Cheers Murray P

Chilling_Silence
18-03-2004, 01:37 AM
Im not too fond of doing everything via the Right-mouse button.
Gimp 2.0 (Pre-release) is looking mighty fine on the Family's Ark Linux box......

So it picked up the Windows-based CD-Rom fine? Double-clicking on the App launched Crossover Wine?

Im pretty sure there are ways to do it with Wine also (Make it run with .exe files), but Im not sure how easy it is....

Seems like Xandros is worth taking a look though.
Now to just free some HDD space on the Family's PC, and get myself a copy of PC Authority :-)

Im also planning on checking out OneBase Linux :-) Looks promising, I just needa go find a review or two.
Time to hit distrowatch I think :-)


Chill.

Murray P
18-03-2004, 09:31 AM
Metla, is that a turd under Windows or just a turd full stop that should have the chain pulled on it.

Honey's fine John, can include a few bees and forget about the ants if your that keen. They all sucking implements but bit or sting, sooner or later, diff camoflage same intent ;)

BTW, we've got of the track a bit re usability and functionality. How are you (and Terry) getting on with Xandros as an OS, are your impressioms still favourable or is it still too early to tell?

Cheers Murray P

John H
18-03-2004, 09:44 AM
>So it picked up the Windows-based CD-Rom fine? Double-clicking on the App launched Crossover Wine?

Actually a bit of both Chill. From memory with the failed install of Nero, the Demo (once copied to the Xandros partition via Windows Networking) showed up with a Crossover icon. Double clicking on the icon launched Crossover Wine, which then unpacked the files to a fake /Windows/Temp directory. You know the rest from my earlier post.

If you want to install Office, you go Launcher - Applications - Crossover - Office Setup (Launcher is the "Start Menu"). Click on Office Setup, and Crossover gathers up its skirts and prepares to install Office. It checks which version you want to install, and then prompts you to insert the Office CD, then Bob is definitely your aunty after a time of wonder - you know, the usual install malarkey plus a bunch of "cannot install ....dll" stuff that is peculiar to Crossover.

Finally, when I had a look to see if there were any Linux drivers on my Linksys disk, Crossover kicked in after recognising that it was a dozy install CD, and offered to install it for me. I aborted that because I did not have time to go through with it, but clearly Crossover did recognise it was an install CD and was ready and offering. Thus far it just seems to have a thing about Nero (or maybe non-CD installs). I will have to try another one some time.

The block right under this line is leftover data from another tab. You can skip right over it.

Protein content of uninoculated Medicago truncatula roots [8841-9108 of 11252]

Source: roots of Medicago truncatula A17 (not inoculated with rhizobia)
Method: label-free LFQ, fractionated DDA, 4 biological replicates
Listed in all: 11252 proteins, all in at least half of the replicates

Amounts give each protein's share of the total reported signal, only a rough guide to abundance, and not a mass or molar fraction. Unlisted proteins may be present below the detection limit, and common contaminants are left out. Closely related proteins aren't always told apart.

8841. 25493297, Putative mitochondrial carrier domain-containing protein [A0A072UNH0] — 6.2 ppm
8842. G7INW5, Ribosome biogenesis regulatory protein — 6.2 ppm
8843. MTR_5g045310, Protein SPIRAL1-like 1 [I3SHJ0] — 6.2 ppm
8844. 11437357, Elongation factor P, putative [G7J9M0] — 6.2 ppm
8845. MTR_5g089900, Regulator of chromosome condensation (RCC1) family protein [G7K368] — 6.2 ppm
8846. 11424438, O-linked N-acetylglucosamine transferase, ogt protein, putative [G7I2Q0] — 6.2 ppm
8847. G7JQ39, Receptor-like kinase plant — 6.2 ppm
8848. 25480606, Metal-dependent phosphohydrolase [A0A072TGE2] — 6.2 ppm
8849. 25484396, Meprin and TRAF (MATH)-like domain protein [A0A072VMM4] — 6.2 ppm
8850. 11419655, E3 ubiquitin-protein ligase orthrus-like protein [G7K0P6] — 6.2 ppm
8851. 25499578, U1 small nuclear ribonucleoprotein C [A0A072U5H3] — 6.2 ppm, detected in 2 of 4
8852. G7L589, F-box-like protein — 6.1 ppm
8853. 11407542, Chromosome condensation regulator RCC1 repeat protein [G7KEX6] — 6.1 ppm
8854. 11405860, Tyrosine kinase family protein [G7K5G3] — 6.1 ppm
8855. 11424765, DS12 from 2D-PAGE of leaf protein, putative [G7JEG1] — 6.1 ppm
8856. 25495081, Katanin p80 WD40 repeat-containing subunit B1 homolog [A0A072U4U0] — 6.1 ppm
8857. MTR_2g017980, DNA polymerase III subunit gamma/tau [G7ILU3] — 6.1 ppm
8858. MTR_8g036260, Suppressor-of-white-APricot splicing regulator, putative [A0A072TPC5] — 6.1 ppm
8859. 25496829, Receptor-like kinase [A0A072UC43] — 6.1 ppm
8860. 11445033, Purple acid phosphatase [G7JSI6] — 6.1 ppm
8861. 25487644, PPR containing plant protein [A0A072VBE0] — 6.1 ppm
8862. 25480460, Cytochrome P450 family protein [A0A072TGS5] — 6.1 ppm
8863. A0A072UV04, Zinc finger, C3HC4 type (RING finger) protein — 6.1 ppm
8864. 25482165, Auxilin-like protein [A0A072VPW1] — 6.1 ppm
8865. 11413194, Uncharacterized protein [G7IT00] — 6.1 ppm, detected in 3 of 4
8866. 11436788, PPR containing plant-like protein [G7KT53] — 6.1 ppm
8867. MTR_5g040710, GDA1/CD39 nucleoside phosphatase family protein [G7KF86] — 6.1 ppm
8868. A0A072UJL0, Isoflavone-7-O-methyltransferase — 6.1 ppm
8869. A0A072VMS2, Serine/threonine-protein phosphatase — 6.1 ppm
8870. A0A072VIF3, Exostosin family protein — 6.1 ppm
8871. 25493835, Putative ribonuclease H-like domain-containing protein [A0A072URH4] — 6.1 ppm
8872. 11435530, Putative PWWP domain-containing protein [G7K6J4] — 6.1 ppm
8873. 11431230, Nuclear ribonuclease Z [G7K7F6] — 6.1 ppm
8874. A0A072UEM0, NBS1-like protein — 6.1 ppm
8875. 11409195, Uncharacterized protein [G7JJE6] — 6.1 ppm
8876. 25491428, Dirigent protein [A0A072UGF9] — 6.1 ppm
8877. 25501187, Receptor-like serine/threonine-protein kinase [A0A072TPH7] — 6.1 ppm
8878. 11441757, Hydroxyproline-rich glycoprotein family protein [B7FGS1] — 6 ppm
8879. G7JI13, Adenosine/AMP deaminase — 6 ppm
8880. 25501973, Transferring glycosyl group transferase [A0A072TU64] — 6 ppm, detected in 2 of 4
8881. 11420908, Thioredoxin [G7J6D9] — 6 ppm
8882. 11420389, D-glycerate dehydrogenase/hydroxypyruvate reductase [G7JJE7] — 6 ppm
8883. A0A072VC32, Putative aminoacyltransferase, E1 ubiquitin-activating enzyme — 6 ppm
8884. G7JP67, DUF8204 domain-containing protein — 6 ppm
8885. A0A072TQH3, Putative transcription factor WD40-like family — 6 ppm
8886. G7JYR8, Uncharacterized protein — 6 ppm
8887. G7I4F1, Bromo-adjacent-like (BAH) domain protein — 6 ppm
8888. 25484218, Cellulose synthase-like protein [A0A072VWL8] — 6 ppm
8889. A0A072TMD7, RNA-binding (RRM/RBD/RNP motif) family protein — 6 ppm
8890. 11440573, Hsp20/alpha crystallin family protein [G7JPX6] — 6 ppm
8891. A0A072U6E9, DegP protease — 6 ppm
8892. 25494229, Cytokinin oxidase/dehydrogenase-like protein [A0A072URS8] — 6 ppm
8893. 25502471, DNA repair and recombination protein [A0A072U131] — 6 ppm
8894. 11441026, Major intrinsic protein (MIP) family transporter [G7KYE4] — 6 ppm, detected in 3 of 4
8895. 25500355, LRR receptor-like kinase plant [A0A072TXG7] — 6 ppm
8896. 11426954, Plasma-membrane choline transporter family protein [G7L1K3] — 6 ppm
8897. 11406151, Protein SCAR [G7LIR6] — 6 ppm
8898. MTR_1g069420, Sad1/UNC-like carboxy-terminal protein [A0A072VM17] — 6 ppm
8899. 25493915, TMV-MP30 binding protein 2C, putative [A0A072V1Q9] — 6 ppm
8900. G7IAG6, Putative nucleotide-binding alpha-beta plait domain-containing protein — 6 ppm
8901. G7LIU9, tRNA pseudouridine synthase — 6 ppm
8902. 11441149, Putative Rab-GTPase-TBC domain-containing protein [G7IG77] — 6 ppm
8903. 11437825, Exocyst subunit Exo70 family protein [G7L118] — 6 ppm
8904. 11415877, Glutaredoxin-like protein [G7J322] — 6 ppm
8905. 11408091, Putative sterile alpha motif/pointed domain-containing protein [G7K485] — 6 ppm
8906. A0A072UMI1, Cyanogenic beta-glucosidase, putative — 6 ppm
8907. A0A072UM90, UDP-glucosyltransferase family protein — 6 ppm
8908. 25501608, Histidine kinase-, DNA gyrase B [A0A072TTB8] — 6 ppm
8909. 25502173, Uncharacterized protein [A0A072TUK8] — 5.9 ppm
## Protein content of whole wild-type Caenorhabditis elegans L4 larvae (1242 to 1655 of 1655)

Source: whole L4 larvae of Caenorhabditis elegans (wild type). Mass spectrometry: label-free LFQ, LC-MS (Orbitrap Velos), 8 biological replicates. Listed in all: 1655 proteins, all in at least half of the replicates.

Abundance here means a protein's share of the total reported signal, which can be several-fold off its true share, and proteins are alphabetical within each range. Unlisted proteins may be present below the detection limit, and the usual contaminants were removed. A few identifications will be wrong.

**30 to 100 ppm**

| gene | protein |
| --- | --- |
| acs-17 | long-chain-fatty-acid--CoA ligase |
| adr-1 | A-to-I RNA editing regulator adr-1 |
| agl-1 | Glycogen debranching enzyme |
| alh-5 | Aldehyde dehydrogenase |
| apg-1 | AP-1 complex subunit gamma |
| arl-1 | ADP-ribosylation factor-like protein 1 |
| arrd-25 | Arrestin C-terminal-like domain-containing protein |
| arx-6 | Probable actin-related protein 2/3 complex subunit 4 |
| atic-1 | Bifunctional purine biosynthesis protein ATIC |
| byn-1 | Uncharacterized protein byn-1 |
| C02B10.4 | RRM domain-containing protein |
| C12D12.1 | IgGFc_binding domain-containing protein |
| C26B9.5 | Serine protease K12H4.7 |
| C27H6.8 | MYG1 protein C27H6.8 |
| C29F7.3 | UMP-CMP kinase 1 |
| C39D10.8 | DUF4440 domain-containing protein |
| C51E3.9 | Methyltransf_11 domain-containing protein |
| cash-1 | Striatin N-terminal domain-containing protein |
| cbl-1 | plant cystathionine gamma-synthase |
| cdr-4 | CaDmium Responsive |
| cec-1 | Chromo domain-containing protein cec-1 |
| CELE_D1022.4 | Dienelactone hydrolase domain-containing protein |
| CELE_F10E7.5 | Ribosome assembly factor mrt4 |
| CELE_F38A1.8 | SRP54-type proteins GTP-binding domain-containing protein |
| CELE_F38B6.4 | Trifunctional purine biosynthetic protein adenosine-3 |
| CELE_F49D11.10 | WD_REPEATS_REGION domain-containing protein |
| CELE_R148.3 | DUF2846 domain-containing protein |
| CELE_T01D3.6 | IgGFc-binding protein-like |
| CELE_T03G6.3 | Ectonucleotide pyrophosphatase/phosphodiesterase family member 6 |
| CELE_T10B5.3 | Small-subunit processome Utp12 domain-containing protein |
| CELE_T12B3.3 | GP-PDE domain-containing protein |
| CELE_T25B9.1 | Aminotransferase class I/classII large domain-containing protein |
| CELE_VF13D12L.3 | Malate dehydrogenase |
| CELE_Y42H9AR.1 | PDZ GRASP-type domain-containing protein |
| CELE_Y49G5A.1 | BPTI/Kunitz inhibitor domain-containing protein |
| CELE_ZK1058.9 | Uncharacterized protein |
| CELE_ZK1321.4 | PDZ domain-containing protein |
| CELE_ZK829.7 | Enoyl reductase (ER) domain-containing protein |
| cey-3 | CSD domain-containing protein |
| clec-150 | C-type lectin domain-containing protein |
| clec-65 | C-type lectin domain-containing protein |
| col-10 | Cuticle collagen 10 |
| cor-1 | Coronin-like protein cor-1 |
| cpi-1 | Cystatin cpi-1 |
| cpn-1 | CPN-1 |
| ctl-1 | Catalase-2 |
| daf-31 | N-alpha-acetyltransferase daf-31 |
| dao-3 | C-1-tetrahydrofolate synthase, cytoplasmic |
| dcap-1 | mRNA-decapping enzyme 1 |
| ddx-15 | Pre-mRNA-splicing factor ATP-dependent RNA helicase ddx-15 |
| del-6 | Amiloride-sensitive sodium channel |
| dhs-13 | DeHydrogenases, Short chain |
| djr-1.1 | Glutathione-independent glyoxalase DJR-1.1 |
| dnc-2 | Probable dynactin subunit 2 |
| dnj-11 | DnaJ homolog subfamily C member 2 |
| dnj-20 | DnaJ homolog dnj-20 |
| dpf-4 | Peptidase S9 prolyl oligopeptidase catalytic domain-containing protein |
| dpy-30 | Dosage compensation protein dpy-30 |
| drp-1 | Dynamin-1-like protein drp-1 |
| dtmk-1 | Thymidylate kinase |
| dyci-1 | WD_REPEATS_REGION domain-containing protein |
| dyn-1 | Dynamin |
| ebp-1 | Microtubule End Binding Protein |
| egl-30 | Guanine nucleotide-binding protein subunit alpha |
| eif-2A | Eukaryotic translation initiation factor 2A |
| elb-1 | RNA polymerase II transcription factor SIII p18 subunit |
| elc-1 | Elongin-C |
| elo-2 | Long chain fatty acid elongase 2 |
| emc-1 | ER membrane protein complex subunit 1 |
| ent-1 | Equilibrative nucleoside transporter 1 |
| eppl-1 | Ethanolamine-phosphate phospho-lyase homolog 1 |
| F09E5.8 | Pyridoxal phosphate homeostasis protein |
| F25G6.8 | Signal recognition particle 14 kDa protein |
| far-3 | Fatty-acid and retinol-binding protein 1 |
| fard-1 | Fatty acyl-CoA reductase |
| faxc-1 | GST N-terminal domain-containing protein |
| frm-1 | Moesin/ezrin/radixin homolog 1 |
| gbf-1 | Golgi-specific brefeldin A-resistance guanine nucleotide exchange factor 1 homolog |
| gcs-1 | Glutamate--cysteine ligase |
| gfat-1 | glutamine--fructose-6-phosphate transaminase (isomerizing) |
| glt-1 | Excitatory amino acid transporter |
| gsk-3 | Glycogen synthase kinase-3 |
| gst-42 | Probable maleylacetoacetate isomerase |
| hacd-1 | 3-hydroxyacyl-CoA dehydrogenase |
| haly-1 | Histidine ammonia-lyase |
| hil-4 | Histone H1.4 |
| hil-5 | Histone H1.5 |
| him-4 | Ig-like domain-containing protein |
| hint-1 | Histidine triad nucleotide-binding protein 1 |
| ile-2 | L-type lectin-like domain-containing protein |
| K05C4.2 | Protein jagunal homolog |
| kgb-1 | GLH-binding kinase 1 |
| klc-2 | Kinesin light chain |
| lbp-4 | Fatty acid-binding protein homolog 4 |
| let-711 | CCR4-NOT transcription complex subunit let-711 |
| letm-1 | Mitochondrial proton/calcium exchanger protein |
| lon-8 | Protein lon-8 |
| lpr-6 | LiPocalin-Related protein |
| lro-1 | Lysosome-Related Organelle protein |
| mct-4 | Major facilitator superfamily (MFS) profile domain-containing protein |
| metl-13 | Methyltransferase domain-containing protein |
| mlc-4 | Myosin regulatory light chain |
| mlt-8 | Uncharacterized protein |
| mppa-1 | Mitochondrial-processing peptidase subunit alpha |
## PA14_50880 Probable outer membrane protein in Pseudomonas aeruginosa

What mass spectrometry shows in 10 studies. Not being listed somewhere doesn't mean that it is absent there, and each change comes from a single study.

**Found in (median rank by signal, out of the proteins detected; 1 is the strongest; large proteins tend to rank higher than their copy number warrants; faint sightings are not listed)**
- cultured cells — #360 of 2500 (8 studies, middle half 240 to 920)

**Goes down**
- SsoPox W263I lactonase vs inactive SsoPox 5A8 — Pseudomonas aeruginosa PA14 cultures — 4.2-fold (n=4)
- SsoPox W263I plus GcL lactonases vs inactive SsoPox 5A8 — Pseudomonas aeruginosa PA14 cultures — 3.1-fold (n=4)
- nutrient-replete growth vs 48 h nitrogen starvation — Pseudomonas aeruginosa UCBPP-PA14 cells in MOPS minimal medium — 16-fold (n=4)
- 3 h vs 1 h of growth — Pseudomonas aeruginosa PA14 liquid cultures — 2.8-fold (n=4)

In response to Murray (I think), Photoshop Elements does not show on the install list, but I guess that doesn't give a final answer to whether you could install PE under Crossover - I would have to give it a go.

J

John H
18-03-2004, 09:57 AM
>Honey's fine John, can include a few bees and forget about the ants if your that keen. They all sucking implements but bit or sting, sooner or later, diff camoflage same intent

Oh, I was just worried about raspberry or strawberry pips in uncomfortable places...

>How are you (and Terry) getting on with Xandros as an OS, are your impressioms still favourable or is it still too early to tell?

Well, to be honest, I am starting to wonder why I don't dump Windows and move over completely on my main desktop. Just the devil you know I guess. I am a bit worried about whether my other work vital peripherals will work - e.g. HP multifunction thing (I know my Laserjet 2100 works as a shared printer), my Dynalink RTA300 adsl router, Treo 600 (hotsyncing) etc. And whether my DVD burner will work. And my wireless network which looks problematic at the moment, and SWMBO might be a trifle miffed if she could not check her school email (via First Class) on the house computer in the evening and weekends. I certainly don't want to risk that - she has been really patient with my other experiments but this one may cause dummy spitting...